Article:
Canning 101: Pickled Green Beans

Written by Shaina of Food for My Family.

This summer has been one of rushing around, struggling to fit things in and generally moving faster than I’d like. Suddenly and without warning, it was time to start plucking food off my garden vines and begin packing them into jars.

My plan yet to be formed, there was one thing I knew I would be crossing off the bucket list: pickled green beans.

Last year late in the winter, my brother-in-law showed up at a snow-covered gathering with a jar of such green beans. They were set out on a buffet-style table and offered up to the group. I found myself returning to the jar no less than three times.

The snap of the green bean and the smell of summer all perfectly preserved and eaten in the dead of winter when we were bundling up from head to toe had captivated me.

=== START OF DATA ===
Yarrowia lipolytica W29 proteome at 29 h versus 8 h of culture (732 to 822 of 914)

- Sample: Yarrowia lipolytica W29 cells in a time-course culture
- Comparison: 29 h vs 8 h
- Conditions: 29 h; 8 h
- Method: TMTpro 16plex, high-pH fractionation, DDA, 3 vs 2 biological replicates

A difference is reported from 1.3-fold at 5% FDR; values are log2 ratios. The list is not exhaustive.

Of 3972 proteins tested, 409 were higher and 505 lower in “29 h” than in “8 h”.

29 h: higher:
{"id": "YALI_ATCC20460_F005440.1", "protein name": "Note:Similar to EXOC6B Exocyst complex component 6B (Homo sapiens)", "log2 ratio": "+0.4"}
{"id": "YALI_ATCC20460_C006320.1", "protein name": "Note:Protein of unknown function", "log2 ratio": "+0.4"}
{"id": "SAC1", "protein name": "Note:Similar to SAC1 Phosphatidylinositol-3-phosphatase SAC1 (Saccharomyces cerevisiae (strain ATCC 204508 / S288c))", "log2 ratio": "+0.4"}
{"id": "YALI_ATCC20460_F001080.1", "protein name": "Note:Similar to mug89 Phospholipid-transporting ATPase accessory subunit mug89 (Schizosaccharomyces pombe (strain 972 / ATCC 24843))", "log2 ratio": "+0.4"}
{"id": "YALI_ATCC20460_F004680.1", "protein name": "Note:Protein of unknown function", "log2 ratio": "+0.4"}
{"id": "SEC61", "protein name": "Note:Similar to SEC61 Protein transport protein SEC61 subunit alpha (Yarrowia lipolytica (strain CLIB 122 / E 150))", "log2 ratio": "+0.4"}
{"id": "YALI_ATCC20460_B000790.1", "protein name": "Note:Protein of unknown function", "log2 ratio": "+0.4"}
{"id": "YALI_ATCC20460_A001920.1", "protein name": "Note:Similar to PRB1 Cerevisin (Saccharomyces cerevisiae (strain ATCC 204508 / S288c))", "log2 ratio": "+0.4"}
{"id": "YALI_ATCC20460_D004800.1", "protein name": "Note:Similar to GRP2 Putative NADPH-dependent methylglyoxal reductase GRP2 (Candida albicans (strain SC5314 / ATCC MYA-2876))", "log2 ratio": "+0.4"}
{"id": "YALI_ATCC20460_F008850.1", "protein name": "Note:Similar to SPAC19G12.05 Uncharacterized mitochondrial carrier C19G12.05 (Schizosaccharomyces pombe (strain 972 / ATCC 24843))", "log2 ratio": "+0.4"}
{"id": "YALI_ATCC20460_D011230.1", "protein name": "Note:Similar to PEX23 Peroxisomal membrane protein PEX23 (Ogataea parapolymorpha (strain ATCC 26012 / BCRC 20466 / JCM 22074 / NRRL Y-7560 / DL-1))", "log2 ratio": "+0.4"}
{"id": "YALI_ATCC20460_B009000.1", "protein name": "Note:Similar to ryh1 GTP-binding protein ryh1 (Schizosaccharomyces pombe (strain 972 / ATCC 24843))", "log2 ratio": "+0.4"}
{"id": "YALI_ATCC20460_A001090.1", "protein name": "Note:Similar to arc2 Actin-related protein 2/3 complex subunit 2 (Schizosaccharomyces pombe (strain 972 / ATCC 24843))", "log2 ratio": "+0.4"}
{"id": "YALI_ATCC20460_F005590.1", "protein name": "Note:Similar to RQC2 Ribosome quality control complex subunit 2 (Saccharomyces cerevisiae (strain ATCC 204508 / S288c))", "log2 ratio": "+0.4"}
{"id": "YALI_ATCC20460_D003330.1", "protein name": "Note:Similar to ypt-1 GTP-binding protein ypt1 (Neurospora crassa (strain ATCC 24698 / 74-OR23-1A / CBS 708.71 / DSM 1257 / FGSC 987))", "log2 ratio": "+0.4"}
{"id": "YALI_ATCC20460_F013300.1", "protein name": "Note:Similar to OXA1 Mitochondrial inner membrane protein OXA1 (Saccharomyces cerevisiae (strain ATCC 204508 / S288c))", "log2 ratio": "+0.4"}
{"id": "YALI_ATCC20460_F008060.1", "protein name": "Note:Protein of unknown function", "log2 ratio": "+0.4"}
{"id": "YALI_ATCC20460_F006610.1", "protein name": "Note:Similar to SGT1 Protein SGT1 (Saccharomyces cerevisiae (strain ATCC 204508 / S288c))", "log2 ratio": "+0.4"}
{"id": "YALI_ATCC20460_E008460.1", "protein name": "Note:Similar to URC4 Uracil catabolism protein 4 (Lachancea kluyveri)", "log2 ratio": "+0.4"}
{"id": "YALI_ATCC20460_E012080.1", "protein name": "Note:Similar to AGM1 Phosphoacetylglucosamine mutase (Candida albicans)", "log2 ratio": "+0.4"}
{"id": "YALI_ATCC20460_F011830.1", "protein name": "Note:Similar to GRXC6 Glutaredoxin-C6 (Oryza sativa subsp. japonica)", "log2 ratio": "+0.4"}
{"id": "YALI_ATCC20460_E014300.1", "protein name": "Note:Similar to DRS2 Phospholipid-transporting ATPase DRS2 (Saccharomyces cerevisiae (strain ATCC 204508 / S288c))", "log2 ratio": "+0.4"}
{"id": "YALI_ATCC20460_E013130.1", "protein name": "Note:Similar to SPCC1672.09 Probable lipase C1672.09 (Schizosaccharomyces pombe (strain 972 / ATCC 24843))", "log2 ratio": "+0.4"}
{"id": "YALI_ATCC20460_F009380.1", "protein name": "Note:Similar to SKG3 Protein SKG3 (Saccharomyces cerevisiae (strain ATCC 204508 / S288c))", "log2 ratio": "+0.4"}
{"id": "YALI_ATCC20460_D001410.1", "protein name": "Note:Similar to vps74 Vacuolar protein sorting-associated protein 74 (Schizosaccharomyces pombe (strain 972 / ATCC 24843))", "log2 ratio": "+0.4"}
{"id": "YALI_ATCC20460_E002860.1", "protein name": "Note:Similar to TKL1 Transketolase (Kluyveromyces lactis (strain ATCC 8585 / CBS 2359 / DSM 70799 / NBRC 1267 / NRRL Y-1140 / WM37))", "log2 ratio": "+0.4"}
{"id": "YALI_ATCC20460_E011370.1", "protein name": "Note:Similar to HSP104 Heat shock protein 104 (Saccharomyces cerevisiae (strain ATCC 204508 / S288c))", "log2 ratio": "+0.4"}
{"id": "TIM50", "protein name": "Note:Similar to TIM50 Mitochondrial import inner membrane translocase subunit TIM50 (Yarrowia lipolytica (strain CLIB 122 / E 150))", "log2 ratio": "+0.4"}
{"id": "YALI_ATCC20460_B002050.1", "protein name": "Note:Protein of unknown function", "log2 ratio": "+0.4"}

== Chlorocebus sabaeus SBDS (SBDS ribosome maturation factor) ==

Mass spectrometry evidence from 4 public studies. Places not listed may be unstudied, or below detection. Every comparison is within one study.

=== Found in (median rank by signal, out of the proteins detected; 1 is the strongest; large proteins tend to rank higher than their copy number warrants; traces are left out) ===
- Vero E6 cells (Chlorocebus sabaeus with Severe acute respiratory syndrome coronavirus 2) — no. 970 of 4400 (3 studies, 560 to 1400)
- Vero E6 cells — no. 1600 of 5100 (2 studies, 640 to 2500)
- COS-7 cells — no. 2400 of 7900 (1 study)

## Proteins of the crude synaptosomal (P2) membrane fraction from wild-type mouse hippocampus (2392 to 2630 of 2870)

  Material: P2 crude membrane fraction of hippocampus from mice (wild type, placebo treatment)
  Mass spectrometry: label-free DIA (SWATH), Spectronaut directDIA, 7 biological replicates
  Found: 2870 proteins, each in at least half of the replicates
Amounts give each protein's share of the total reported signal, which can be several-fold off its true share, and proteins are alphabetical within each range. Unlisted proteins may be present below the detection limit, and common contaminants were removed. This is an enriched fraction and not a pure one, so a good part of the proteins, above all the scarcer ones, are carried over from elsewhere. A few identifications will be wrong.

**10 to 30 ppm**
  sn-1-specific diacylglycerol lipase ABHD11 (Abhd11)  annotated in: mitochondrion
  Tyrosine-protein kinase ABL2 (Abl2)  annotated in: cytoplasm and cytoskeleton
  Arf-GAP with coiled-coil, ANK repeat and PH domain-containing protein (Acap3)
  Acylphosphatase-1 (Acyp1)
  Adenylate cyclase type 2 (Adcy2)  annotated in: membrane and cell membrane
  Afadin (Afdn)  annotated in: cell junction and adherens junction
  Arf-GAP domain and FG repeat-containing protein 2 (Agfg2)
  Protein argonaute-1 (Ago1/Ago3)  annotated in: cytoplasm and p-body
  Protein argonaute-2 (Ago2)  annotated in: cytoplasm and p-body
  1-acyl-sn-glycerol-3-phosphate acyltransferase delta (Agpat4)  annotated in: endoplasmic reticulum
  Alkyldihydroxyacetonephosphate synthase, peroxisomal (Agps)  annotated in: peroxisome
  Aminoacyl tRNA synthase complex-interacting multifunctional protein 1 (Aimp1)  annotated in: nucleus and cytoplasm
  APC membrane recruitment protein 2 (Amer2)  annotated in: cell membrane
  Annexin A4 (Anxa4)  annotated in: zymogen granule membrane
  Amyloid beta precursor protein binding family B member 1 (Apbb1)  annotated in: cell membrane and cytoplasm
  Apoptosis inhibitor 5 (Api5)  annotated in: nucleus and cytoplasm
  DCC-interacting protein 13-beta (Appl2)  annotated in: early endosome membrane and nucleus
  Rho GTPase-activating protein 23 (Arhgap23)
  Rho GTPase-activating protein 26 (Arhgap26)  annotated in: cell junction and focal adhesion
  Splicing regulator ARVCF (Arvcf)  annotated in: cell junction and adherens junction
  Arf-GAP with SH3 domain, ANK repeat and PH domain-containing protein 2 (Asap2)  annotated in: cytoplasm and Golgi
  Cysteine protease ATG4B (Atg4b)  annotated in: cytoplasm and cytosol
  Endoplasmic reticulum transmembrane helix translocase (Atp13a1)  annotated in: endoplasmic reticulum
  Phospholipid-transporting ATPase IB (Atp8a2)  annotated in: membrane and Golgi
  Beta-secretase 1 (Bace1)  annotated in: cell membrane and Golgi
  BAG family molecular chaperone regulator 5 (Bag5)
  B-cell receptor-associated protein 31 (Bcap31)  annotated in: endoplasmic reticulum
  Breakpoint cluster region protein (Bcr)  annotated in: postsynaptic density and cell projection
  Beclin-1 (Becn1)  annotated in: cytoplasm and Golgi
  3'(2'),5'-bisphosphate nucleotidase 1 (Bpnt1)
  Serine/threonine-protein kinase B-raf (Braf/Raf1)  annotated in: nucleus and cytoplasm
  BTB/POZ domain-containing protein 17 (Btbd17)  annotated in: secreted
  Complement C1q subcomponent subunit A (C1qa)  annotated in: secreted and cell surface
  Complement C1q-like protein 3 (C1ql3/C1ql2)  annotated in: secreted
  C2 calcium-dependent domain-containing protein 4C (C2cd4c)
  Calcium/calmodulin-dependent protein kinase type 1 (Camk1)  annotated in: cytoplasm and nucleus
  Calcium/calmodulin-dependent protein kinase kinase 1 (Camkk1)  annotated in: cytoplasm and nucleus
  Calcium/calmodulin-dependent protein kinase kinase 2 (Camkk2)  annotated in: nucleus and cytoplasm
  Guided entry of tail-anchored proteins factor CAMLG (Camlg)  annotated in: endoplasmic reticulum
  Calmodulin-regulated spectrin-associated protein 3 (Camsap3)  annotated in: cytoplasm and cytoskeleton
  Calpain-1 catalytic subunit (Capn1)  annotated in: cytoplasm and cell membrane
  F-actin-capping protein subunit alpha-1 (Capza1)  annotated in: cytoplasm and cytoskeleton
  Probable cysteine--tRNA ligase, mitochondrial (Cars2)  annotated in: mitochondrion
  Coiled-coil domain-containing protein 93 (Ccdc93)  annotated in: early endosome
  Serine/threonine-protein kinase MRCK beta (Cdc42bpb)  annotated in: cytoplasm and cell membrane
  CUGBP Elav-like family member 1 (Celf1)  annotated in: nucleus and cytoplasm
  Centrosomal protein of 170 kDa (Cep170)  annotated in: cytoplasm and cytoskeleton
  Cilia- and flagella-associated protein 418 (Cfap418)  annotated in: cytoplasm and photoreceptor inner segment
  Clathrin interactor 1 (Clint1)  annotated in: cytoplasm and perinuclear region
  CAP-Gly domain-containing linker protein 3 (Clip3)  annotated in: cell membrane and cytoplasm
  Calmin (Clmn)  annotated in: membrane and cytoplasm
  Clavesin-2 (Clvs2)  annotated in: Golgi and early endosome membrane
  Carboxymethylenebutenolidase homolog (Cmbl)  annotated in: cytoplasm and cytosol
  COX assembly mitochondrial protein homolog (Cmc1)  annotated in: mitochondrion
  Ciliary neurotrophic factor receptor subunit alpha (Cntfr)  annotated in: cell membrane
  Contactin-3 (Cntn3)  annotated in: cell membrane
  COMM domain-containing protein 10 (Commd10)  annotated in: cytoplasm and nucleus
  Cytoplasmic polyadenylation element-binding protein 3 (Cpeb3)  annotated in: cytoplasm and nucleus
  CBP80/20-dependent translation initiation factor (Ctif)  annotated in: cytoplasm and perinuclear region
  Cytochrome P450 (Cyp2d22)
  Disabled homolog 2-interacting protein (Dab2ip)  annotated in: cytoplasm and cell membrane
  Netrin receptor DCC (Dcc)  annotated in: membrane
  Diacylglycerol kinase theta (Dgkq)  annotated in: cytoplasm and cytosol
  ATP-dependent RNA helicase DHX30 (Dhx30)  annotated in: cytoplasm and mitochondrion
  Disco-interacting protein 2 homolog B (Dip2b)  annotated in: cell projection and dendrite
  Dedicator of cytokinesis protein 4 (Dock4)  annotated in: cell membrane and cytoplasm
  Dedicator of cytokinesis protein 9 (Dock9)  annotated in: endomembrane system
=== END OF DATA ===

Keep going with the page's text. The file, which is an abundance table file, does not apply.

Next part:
All photos by Shaina

I knew then that I would be pickling green beans all summer long in an effort to bring that snap and crunch to mealtime atop salads and alongside appetizers, and sure enough, I scooped them up the minute they appeared at the market.

Today, Shauna Ahern, the Gluten-Free Girl herself, is hosting a Pickling Party. After 1500 of us made pie together last month, Shauna organized a pickling party for the month of August, just in time for canning season.

I can’t wait to see what everyone else is pickling and putting up this summer!

Pickled Green Beans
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Recipe type: Canning
Author:
Prep time:
Cook time:
Total time:
Serves/Yield: 3 quart-sized jars
Ingredients
  • 2 1/2 cups distilled white vinegar